Jeremy Corbyn has advocated for Nato to de-escalate tensions with Russia, while signalling a Labour government would distance itself from the United States.
Corbyn launched Labour’s foreign policy on Sunday afternoon, emphasising that Nato should change its policy direction.
The Labour leader said next week’s Nato summit in London should be about “reducing tensions in Europe and beyond”.
“President Macron is right to press the case for a change of direction in Nato policy, including the need to de-escalate conflict with Russia and a wider perspective on the most serious threats to our common security,” he said.
He also signalled that a Corbyn government would distance itself from the Donald Trump administration and called Boris Johnson the “world’s leading sycophant” toward the US President.
“It is time for Britain to stop clinging on to Donald Trump’s coat-tails,” he said.
“Britain must make its own foreign policy free from a knee-jerk subservience to a US administration which repudiates our values.”
Corbyn also announced that he would introduce a “War Powers Bill” if elected, which ensured that prime ministers cannot launch military action without parliamentary approval.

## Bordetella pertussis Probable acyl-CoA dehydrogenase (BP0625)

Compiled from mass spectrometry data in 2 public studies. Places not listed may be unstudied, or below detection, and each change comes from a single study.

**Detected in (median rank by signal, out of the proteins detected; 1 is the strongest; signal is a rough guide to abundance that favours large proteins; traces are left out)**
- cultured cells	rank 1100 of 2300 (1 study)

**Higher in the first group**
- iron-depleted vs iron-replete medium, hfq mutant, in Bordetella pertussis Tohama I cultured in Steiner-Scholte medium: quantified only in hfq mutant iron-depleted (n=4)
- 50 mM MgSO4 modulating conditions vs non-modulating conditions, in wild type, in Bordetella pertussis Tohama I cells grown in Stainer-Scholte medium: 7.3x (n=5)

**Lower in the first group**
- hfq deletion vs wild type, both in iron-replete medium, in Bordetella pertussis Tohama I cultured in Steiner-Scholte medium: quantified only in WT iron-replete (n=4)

He pledged to create a “peace and conflict-prevention fund”, spend £400m to increase “diplomatic capacity” and to stop arms sales to Saudi Arabia.
The Labour leader also promised £100m extra peace keeping funding and to “recognise the state of Palestine”.
Corbyn evoked Friday’s London Bridge terror attack in his speech, blaming US and Britain intervention in the Middle East for cases of extremism on home soil.
“The war on terror has manifestly failed,” he said.
“Britain’s repeated military interventions in North Africa and the wider Middle East, including Afghanistan, have exacerbated rather than resolved the problems.
“This policy has not made us one bit safer – if anything, it has made us less safe.”
Responding to the speech, foreign secretary Dominic Raab said: “Jeremy Corbyn has consistently opposed all action that we have taken to make this country safer.
“If elected as Prime Minister he would weaken Britain’s security and undermine the alliances that protect us.”